Wharton professor Peter Cappelli shares 8 tips for students who’re considering going to university.
#1 What interests you?
Spend some time thinking about what interests you in the classes you have taken in school. What are you are good at? Look at programmes, and study the majors and requirements. If you’re not too sure, choose a programme that’s not so complicated that it’ll be difficult to get through.
#2 Allow yourself some wiggle room
Remember that there’re a lot of choices, and that you’ll likely change your mind at some point along the way about things that you like. Unless you’re absolutely sure you know what you want to do, leave yourself some options.
#3 Think about your motivations and readiness
Why do you want to go to university, or choose a certain course? Are you doing it because your friends are? Are you willing to do work more intensely than you have at school before?
#4 Be flexible and open to change
Understand that if you go down a particular path, it’s not terminal – you can back up, and go on a different route later. Your first degree is not necessarily your last exposure to college.
#5 Thinking of going abroad?
You may feel that you’ve always wanted to go to, say, Australia. Going through college education, living in another country, and being away from home for the first time is a lot to pile on at once. Ask yourself if you’re the kind of person who has easily adjusted to these kinds of transitions before.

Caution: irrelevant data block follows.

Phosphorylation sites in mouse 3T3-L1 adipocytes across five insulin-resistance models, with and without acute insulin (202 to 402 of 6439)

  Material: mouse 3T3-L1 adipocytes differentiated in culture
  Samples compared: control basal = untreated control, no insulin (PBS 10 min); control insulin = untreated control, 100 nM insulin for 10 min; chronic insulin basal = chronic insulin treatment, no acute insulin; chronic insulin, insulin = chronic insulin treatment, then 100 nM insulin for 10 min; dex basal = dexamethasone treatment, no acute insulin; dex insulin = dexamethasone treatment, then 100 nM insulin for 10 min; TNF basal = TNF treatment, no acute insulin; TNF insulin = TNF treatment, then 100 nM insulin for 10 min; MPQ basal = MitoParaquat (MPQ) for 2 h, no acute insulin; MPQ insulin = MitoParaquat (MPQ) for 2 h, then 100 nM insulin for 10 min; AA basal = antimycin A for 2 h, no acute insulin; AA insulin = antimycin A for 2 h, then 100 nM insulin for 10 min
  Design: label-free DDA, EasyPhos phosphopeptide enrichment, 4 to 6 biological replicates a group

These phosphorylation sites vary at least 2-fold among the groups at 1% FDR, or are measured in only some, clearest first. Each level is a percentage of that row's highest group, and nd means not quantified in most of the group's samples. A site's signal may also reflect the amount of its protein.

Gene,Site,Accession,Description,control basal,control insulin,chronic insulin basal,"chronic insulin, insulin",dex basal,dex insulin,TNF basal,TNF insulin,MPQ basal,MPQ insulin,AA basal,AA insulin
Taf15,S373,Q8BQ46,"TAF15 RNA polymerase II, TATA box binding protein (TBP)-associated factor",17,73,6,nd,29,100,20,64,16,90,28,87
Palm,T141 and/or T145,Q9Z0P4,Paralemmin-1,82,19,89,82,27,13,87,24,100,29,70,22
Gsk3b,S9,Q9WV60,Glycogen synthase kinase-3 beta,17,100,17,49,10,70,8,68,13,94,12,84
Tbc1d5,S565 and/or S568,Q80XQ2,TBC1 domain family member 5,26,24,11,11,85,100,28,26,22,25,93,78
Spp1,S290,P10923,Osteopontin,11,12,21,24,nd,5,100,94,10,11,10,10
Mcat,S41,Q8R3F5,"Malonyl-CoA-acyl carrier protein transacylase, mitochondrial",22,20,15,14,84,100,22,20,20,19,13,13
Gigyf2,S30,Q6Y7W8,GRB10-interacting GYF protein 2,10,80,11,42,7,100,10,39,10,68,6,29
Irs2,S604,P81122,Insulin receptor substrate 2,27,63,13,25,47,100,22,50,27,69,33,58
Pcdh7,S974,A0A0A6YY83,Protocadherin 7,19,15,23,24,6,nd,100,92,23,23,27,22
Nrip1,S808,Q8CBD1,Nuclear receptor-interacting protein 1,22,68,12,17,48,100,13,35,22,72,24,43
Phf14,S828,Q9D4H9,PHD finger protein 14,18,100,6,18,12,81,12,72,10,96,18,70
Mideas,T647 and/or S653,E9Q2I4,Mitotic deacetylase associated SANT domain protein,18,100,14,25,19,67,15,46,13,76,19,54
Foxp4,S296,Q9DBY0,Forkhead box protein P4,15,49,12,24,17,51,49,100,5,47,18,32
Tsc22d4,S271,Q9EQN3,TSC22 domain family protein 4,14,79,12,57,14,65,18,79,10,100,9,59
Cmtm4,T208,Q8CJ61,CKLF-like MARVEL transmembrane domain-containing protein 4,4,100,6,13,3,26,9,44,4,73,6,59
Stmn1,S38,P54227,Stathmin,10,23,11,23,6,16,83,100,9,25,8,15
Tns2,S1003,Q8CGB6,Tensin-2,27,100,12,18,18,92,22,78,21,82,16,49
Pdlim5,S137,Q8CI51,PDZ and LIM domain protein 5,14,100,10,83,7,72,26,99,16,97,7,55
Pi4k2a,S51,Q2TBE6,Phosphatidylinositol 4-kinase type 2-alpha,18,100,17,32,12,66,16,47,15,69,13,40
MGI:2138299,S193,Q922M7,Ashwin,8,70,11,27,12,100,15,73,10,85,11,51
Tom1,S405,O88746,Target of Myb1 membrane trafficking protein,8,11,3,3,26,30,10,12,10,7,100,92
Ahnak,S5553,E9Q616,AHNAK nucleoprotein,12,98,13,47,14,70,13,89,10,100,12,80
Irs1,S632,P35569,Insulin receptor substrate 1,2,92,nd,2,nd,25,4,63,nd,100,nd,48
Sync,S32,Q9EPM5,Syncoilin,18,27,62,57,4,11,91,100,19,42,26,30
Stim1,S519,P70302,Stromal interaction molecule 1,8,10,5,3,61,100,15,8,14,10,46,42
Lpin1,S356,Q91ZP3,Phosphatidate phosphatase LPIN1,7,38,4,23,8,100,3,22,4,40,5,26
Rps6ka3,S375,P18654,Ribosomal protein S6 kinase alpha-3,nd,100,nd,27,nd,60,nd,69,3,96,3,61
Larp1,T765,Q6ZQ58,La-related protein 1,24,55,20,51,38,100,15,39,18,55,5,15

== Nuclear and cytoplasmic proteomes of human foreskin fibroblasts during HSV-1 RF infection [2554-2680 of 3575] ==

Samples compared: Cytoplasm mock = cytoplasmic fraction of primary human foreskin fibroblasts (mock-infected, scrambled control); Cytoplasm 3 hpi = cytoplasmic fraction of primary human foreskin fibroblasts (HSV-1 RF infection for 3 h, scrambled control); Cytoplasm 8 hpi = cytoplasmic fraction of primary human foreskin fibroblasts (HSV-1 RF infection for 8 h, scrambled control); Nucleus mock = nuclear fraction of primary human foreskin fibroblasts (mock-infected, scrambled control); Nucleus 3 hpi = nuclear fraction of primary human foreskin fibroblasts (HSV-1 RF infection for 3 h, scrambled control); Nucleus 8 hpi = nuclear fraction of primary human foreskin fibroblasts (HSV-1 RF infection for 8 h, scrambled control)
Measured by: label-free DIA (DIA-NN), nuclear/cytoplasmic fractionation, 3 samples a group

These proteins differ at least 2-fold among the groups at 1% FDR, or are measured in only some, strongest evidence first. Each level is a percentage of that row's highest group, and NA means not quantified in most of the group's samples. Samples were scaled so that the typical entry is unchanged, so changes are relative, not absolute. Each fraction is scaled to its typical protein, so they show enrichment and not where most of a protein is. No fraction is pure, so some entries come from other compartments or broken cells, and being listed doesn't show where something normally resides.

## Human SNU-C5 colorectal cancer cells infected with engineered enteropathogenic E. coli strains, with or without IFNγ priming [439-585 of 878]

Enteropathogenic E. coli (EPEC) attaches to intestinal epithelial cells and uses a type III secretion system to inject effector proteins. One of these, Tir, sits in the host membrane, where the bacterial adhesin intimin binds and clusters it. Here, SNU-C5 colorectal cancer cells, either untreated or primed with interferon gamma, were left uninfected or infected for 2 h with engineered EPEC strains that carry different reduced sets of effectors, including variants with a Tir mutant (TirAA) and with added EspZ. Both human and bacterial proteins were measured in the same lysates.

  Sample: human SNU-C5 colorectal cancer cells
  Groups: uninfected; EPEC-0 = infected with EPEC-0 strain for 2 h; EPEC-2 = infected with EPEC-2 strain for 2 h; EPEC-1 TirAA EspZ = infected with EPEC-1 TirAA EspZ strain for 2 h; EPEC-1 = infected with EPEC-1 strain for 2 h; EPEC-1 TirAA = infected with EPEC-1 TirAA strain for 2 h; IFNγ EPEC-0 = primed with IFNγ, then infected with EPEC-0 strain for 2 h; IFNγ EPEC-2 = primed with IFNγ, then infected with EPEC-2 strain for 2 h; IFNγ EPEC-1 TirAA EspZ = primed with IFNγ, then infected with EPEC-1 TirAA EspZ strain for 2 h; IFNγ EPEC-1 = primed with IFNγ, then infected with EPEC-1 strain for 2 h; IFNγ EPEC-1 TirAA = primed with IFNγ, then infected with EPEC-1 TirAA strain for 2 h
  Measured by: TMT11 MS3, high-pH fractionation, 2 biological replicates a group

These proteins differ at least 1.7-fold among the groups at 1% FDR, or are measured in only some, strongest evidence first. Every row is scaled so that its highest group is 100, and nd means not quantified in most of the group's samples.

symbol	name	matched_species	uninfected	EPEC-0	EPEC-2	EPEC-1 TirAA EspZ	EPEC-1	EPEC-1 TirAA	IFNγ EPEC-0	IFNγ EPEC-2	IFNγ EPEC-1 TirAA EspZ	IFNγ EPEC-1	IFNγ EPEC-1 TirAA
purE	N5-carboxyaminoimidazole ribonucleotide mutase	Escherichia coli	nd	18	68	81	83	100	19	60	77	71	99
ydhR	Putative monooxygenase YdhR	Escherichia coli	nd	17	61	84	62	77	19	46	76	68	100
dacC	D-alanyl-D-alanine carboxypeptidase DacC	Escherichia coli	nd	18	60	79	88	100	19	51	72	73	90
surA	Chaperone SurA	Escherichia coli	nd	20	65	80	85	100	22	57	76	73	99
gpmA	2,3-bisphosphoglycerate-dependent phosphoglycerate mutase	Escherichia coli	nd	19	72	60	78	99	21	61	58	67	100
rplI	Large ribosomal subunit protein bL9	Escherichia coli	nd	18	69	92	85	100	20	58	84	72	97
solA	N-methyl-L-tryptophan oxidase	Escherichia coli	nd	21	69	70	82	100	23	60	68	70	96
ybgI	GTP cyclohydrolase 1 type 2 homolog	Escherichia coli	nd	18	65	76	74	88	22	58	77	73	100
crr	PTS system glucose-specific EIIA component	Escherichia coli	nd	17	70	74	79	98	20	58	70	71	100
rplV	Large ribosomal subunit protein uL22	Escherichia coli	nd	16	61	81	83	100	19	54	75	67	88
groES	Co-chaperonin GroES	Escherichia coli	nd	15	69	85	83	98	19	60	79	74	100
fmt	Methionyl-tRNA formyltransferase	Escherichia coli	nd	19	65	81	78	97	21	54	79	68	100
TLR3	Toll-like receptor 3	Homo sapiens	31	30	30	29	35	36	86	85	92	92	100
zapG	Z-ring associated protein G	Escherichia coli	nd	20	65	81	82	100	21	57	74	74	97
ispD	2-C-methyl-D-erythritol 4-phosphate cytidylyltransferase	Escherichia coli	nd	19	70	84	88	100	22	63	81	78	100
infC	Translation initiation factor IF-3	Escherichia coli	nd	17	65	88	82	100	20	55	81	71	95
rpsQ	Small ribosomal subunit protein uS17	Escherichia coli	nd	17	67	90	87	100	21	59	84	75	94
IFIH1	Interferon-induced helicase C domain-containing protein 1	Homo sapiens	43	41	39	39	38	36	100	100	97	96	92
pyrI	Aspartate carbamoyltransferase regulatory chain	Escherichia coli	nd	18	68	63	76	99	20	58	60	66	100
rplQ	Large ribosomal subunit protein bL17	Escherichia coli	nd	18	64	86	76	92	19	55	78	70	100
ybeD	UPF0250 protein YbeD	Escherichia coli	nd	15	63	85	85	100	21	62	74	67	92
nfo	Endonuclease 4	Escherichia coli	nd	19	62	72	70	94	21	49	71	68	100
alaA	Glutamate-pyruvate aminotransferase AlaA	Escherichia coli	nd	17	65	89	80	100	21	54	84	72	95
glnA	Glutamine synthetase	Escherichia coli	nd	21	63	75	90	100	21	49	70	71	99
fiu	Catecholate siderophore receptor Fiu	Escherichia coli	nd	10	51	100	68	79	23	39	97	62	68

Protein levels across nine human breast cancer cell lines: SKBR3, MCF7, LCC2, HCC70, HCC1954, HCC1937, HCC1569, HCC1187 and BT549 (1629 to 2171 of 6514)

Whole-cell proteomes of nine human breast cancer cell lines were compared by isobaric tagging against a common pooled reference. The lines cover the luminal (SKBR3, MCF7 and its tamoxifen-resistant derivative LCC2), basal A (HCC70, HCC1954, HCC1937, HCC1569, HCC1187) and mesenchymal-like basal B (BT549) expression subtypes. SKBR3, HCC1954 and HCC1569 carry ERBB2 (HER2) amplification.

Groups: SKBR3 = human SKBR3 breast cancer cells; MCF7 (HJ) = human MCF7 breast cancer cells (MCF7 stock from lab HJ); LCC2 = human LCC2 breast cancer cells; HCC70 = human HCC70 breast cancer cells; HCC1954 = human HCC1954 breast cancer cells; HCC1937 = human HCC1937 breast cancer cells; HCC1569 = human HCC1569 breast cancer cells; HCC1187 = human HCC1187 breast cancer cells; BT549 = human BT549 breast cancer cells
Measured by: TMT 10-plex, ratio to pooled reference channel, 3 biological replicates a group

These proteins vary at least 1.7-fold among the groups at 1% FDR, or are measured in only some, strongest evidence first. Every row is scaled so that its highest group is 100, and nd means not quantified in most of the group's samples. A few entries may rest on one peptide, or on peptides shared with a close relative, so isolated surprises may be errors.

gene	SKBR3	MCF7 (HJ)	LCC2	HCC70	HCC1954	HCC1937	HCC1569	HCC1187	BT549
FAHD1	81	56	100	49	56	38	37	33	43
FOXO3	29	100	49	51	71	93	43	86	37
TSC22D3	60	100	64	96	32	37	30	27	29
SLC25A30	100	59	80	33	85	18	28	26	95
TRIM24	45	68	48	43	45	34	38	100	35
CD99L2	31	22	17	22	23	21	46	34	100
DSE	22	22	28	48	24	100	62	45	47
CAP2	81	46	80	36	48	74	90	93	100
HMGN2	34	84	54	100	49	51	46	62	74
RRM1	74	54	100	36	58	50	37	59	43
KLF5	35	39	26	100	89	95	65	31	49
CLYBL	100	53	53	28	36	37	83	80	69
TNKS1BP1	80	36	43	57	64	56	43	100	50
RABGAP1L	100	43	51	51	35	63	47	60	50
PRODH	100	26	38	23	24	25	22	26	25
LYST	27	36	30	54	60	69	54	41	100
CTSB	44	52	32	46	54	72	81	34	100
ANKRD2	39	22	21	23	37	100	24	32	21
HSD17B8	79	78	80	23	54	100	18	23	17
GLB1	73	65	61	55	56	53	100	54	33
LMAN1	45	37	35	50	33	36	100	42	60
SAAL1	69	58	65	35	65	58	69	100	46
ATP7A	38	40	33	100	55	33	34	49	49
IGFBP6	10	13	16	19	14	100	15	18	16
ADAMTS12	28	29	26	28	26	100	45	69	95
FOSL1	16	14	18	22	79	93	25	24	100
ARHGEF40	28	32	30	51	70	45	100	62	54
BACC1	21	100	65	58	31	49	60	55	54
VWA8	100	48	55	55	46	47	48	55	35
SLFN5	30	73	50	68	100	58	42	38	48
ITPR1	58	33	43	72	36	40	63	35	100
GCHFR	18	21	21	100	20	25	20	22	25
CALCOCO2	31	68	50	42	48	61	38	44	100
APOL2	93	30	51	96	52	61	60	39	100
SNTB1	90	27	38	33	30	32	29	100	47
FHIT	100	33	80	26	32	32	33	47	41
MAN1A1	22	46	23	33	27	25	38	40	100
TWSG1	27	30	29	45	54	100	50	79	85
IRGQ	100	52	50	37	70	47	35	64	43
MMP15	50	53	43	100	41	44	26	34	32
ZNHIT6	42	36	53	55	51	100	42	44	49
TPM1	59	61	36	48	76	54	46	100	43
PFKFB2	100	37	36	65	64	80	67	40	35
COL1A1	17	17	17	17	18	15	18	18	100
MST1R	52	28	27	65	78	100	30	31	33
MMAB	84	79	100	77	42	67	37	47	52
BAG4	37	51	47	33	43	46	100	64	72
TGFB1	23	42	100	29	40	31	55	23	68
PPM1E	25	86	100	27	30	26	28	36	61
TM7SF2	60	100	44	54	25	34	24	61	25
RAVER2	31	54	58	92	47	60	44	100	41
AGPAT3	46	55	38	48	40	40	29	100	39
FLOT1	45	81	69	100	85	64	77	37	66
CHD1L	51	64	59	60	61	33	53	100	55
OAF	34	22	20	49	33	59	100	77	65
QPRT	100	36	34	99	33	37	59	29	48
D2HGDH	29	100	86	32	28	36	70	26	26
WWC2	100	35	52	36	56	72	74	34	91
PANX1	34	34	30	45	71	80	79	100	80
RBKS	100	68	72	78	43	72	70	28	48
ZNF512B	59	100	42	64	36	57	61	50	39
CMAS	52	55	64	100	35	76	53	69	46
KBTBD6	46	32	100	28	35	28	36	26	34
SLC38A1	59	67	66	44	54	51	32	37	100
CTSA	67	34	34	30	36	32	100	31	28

#6 Look out for work experience opportunities
Search and volunteer for experiences that will help you build up the behavioural skills that employers around the world look out for. Can you communicate well, manage yourself, solve problems, and show up on time? You could be the smartest kid in your class, but if you can’t get along with other people, it’s not going to help you in the long term.
#7 Have a frank chat with your parents
If you’re feeling nervous about making these choices, that’s all right. They’re big decisions. Do talk with your parents about what you’re thinking, and don’t just tell them what you think they want to hear, or make a choice just to please them. That may not work out well in the long term.
#8 Still not sure? Don’t beat yourself up about it.
Be realistic, and realise that you don’t know everything yet. Being able to pick a career at 17 or 18 is difficult. Don’t feel bad if you aren’t sure what you want to do when you’re 18, because frankly, nobody does.
About Peter Cappelli
Peter Cappelli is the George W Taylor Professor of Management at The Wharton School and director of Wharton’s Center for Human Resources. He’s also a research associate at the National Bureau of Economic Research and has long been involved in federal government policy-making regarding the workforce and education. Since 2007, he has been a distinguished scholar of the Ministry of Manpower for Singapore. He delivered the first SkillsFuture lecture – on “Building Skills for the Future” – at SMU in March 2015.